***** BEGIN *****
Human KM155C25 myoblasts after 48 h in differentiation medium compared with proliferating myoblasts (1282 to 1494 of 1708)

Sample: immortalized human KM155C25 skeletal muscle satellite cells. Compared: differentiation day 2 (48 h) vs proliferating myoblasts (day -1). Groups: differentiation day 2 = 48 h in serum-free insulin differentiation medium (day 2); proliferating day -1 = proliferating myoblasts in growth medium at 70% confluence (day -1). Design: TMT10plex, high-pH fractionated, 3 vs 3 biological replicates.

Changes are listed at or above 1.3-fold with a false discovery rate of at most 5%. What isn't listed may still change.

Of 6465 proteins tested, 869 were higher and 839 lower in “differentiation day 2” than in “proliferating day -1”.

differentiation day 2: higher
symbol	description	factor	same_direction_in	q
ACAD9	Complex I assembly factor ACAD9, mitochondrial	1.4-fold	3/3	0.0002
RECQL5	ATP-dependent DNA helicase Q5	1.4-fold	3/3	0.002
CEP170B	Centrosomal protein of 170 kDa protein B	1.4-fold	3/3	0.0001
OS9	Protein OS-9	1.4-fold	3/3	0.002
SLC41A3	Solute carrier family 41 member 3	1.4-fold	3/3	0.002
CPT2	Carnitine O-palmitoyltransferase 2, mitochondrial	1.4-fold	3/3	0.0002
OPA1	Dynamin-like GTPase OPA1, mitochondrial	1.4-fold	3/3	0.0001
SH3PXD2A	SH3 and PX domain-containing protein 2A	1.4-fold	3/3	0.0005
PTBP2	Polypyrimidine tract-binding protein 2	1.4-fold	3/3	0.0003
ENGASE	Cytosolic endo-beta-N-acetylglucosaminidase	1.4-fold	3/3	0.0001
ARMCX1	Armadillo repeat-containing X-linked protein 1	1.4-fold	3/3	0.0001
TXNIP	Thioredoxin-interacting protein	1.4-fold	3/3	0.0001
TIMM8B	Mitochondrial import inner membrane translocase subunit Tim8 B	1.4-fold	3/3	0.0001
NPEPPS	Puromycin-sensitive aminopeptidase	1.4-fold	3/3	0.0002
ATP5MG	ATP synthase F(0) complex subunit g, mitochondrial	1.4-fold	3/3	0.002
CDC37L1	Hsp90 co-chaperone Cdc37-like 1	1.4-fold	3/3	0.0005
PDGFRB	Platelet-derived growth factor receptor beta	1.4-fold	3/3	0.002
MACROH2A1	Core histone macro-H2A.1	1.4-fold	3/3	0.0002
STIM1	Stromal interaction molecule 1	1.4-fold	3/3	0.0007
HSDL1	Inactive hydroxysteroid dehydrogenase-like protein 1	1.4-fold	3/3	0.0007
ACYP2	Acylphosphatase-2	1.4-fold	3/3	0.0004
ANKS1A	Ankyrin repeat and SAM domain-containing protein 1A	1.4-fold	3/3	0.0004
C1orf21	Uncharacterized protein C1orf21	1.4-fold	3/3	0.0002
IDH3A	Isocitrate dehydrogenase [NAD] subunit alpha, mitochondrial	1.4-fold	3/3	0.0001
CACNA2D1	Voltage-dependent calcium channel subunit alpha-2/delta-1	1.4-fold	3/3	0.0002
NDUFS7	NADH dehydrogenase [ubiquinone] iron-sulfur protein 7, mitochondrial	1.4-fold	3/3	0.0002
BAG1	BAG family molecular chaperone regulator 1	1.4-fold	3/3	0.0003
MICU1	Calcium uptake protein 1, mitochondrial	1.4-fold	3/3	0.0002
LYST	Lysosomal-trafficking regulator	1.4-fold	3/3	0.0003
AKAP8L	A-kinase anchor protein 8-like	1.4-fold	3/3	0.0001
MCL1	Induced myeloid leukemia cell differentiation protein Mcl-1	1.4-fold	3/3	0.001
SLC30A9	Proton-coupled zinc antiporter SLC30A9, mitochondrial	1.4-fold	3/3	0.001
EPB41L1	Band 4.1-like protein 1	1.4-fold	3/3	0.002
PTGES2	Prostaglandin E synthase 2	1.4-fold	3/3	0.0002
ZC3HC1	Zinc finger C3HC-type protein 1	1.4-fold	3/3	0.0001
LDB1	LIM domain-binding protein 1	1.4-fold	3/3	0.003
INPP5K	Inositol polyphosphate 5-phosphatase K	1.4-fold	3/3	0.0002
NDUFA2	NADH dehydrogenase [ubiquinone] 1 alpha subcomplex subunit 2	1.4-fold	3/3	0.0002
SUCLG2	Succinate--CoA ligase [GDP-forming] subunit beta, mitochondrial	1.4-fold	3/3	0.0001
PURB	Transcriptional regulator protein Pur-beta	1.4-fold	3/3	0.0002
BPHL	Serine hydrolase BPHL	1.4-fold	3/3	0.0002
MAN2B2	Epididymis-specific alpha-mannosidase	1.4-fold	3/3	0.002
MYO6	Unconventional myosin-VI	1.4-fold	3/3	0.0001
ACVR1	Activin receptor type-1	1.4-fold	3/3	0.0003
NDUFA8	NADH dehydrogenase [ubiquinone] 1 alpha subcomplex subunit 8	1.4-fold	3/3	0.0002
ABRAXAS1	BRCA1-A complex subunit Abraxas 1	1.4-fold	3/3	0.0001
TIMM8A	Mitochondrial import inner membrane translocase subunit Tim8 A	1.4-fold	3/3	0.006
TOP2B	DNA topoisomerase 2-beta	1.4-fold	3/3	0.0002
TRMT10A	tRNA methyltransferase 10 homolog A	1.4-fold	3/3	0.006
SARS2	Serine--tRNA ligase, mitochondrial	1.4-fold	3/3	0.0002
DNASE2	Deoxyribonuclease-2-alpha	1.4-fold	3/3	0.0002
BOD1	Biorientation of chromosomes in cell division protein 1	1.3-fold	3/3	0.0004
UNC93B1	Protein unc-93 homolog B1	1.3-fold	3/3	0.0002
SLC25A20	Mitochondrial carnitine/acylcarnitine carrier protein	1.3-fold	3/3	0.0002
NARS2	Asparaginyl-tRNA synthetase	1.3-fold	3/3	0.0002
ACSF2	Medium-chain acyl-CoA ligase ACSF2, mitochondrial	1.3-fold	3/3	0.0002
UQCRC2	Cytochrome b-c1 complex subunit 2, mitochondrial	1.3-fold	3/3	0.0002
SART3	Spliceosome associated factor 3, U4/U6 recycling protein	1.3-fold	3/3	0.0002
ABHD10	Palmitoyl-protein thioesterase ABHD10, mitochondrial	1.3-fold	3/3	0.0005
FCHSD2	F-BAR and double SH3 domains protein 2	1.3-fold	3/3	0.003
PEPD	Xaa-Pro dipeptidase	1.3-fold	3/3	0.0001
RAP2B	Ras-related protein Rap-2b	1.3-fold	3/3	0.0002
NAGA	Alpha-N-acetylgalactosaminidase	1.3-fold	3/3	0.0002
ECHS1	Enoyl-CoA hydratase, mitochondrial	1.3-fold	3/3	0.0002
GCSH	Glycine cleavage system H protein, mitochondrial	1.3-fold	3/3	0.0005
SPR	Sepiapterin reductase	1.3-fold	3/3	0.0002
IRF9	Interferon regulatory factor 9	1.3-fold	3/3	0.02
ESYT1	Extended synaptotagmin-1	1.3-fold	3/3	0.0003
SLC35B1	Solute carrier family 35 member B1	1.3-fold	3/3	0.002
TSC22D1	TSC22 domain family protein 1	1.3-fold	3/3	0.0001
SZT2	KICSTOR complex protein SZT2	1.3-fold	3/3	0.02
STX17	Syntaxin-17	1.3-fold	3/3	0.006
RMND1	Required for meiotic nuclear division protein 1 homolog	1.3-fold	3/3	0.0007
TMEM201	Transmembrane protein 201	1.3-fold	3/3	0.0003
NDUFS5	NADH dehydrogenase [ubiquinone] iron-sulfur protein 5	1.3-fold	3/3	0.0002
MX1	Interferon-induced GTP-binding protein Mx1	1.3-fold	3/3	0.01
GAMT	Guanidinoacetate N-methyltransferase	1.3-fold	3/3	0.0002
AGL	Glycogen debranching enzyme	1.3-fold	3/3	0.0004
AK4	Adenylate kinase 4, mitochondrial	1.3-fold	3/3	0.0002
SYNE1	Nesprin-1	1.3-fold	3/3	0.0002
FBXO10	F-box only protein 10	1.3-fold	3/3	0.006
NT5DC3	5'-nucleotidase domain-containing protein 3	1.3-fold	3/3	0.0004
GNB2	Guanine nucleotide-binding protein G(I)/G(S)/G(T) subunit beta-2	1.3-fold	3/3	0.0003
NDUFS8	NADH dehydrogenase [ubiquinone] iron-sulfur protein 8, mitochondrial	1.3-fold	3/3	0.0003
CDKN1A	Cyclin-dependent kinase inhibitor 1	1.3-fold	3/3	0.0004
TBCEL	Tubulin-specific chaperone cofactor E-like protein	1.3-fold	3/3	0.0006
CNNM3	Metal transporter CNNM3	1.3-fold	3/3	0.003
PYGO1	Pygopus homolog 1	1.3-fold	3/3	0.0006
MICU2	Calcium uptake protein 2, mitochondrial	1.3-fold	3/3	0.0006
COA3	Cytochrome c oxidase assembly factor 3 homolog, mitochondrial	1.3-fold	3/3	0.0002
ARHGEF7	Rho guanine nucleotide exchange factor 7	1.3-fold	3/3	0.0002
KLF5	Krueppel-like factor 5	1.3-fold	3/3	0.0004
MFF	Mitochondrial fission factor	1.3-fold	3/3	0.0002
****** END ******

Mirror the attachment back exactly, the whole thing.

Human KM155C25 myoblasts after 48 h in differentiation medium compared with proliferating myoblasts (1282 to 1494 of 1708)

Sample: immortalized human KM155C25 skeletal muscle satellite cells. Compared: differentiation day 2 (48 h) vs proliferating myoblasts (day -1). Groups: differentiation day 2 = 48 h in serum-free insulin differentiation medium (day 2); proliferating day -1 = proliferating myoblasts in growth medium at 70% confluence (day -1). Design: TMT10plex, high-pH fractionated, 3 vs 3 biological replicates.

Changes are listed at or above 1.3-fold with a false discovery rate of at most 5%. What isn't listed may still change.

Of 6465 proteins tested, 869 were higher and 839 lower in “differentiation day 2” than in “proliferating day -1”.

differentiation day 2: higher
symbol	description	factor	same_direction_in	q
ACAD9	Complex I assembly factor ACAD9, mitochondrial	1.4-fold	3/3	0.0002
RECQL5	ATP-dependent DNA helicase Q5	1.4-fold	3/3	0.002
CEP170B	Centrosomal protein of 170 kDa protein B	1.4-fold	3/3	0.0001
OS9	Protein OS-9	1.4-fold	3/3	0.002
SLC41A3	Solute carrier family 41 member 3	1.4-fold	3/3	0.002
CPT2	Carnitine O-palmitoyltransferase 2, mitochondrial	1.4-fold	3/3	0.0002
OPA1	Dynamin-like GTPase OPA1, mitochondrial	1.4-fold	3/3	0.0001
SH3PXD2A	SH3 and PX domain-containing protein 2A	1.4-fold	3/3	0.0005
PTBP2	Polypyrimidine tract-binding protein 2	1.4-fold	3/3	0.0003
ENGASE	Cytosolic endo-beta-N-acetylglucosaminidase	1.4-fold	3/3	0.0001
ARMCX1	Armadillo repeat-containing X-linked protein 1	1.4-fold	3/3	0.0001
TXNIP	Thioredoxin-interacting protein	1.4-fold	3/3	0.0001
TIMM8B	Mitochondrial import inner membrane translocase subunit Tim8 B	1.4-fold	3/3	0.0001
NPEPPS	Puromycin-sensitive aminopeptidase	1.4-fold	3/3	0.0002
ATP5MG	ATP synthase F(0) complex subunit g, mitochondrial	1.4-fold	3/3	0.002
CDC37L1	Hsp90 co-chaperone Cdc37-like 1	1.4-fold	3/3	0.0005
PDGFRB	Platelet-derived growth factor receptor beta	1.4-fold	3/3	0.002
MACROH2A1	Core histone macro-H2A.1	1.4-fold	3/3	0.0002
STIM1	Stromal interaction molecule 1	1.4-fold	3/3	0.0007
HSDL1	Inactive hydroxysteroid dehydrogenase-like protein 1	1.4-fold	3/3	0.0007
ACYP2	Acylphosphatase-2	1.4-fold	3/3	0.0004
ANKS1A	Ankyrin repeat and SAM domain-containing protein 1A	1.4-fold	3/3	0.0004
C1orf21	Uncharacterized protein C1orf21	1.4-fold	3/3	0.0002
IDH3A	Isocitrate dehydrogenase [NAD] subunit alpha, mitochondrial	1.4-fold	3/3	0.0001
CACNA2D1	Voltage-dependent calcium channel subunit alpha-2/delta-1	1.4-fold	3/3	0.0002
NDUFS7	NADH dehydrogenase [ubiquinone] iron-sulfur protein 7, mitochondrial	1.4-fold	3/3	0.0002
BAG1	BAG family molecular chaperone regulator 1	1.4-fold	3/3	0.0003
MICU1	Calcium uptake protein 1, mitochondrial	1.4-fold	3/3	0.0002
LYST	Lysosomal-trafficking regulator	1.4-fold	3/3	0.0003
AKAP8L	A-kinase anchor protein 8-like	1.4-fold	3/3	0.0001
MCL1	Induced myeloid leukemia cell differentiation protein Mcl-1	1.4-fold	3/3	0.001
SLC30A9	Proton-coupled zinc antiporter SLC30A9, mitochondrial	1.4-fold	3/3	0.001
EPB41L1	Band 4.1-like protein 1	1.4-fold	3/3	0.002
PTGES2	Prostaglandin E synthase 2	1.4-fold	3/3	0.0002
ZC3HC1	Zinc finger C3HC-type protein 1	1.4-fold	3/3	0.0001
LDB1	LIM domain-binding protein 1	1.4-fold	3/3	0.003
INPP5K	Inositol polyphosphate 5-phosphatase K	1.4-fold	3/3	0.0002
NDUFA2	NADH dehydrogenase [ubiquinone] 1 alpha subcomplex subunit 2	1.4-fold	3/3	0.0002
SUCLG2	Succinate--CoA ligase [GDP-forming] subunit beta, mitochondrial	1.4-fold	3/3	0.0001
PURB	Transcriptional regulator protein Pur-beta	1.4-fold	3/3	0.0002
BPHL	Serine hydrolase BPHL	1.4-fold	3/3	0.0002
MAN2B2	Epididymis-specific alpha-mannosidase	1.4-fold	3/3	0.002
MYO6	Unconventional myosin-VI	1.4-fold	3/3	0.0001
ACVR1	Activin receptor type-1	1.4-fold	3/3	0.0003
NDUFA8	NADH dehydrogenase [ubiquinone] 1 alpha subcomplex subunit 8	1.4-fold	3/3	0.0002
ABRAXAS1	BRCA1-A complex subunit Abraxas 1	1.4-fold	3/3	0.0001
TIMM8A	Mitochondrial import inner membrane translocase subunit Tim8 A	1.4-fold	3/3	0.006
TOP2B	DNA topoisomerase 2-beta	1.4-fold	3/3	0.0002
TRMT10A	tRNA methyltransferase 10 homolog A	1.4-fold	3/3	0.006
SARS2	Serine--tRNA ligase, mitochondrial	1.4-fold	3/3	0.0002
DNASE2	Deoxyribonuclease-2-alpha	1.4-fold	3/3	0.0002
BOD1	Biorientation of chromosomes in cell division protein 1	1.3-fold	3/3	0.0004
UNC93B1	Protein unc-93 homolog B1	1.3-fold	3/3	0.0002
SLC25A20	Mitochondrial carnitine/acylcarnitine carrier protein	1.3-fold	3/3	0.0002
NARS2	Asparaginyl-tRNA synthetase	1.3-fold	3/3	0.0002
ACSF2	Medium-chain acyl-CoA ligase ACSF2, mitochondrial	1.3-fold	3/3	0.0002
UQCRC2	Cytochrome b-c1 complex subunit 2, mitochondrial	1.3-fold	3/3	0.0002
SART3	Spliceosome associated factor 3, U4/U6 recycling protein	1.3-fold	3/3	0.0002
ABHD10	Palmitoyl-protein thioesterase ABHD10, mitochondrial	1.3-fold	3/3	0.0005
FCHSD2	F-BAR and double SH3 domains protein 2	1.3-fold	3/3	0.003
PEPD	Xaa-Pro dipeptidase	1.3-fold	3/3	0.0001
RAP2B	Ras-related protein Rap-2b	1.3-fold	3/3	0.0002
NAGA	Alpha-N-acetylgalactosaminidase	1.3-fold	3/3	0.0002
ECHS1	Enoyl-CoA hydratase, mitochondrial	1.3-fold	3/3	0.0002
GCSH	Glycine cleavage system H protein, mitochondrial	1.3-fold	3/3	0.0005
SPR	Sepiapterin reductase	1.3-fold	3/3	0.0002
IRF9	Interferon regulatory factor 9	1.3-fold	3/3	0.02
ESYT1	Extended synaptotagmin-1	1.3-fold	3/3	0.0003
SLC35B1	Solute carrier family 35 member B1	1.3-fold	3/3	0.002
TSC22D1	TSC22 domain family protein 1	1.3-fold	3/3	0.0001
SZT2	KICSTOR complex protein SZT2	1.3-fold	3/3	0.02
STX17	Syntaxin-17	1.3-fold	3/3	0.006
RMND1	Required for meiotic nuclear division protein 1 homolog	1.3-fold	3/3	0.0007
TMEM201	Transmembrane protein 201	1.3-fold	3/3	0.0003
NDUFS5	NADH dehydrogenase [ubiquinone] iron-sulfur protein 5	1.3-fold	3/3	0.0002
MX1	Interferon-induced GTP-binding protein Mx1	1.3-fold	3/3	0.01
GAMT	Guanidinoacetate N-methyltransferase	1.3-fold	3/3	0.0002
AGL	Glycogen debranching enzyme	1.3-fold	3/3	0.0004
AK4	Adenylate kinase 4, mitochondrial	1.3-fold	3/3	0.0002
SYNE1	Nesprin-1	1.3-fold	3/3	0.0002
FBXO10	F-box only protein 10	1.3-fold	3/3	0.006
NT5DC3	5'-nucleotidase domain-containing protein 3	1.3-fold	3/3	0.0004
GNB2	Guanine nucleotide-binding protein G(I)/G(S)/G(T) subunit beta-2	1.3-fold	3/3	0.0003
NDUFS8	NADH dehydrogenase [ubiquinone] iron-sulfur protein 8, mitochondrial	1.3-fold	3/3	0.0003
CDKN1A	Cyclin-dependent kinase inhibitor 1	1.3-fold	3/3	0.0004
TBCEL	Tubulin-specific chaperone cofactor E-like protein	1.3-fold	3/3	0.0006
CNNM3	Metal transporter CNNM3	1.3-fold	3/3	0.003
PYGO1	Pygopus homolog 1	1.3-fold	3/3	0.0006
MICU2	Calcium uptake protein 2, mitochondrial	1.3-fold	3/3	0.0006
COA3	Cytochrome c oxidase assembly factor 3 homolog, mitochondrial	1.3-fold	3/3	0.0002
ARHGEF7	Rho guanine nucleotide exchange factor 7	1.3-fold	3/3	0.0002
KLF5	Krueppel-like factor 5	1.3-fold	3/3	0.0004
MFF	Mitochondrial fission factor	1.3-fold	3/3	0.0002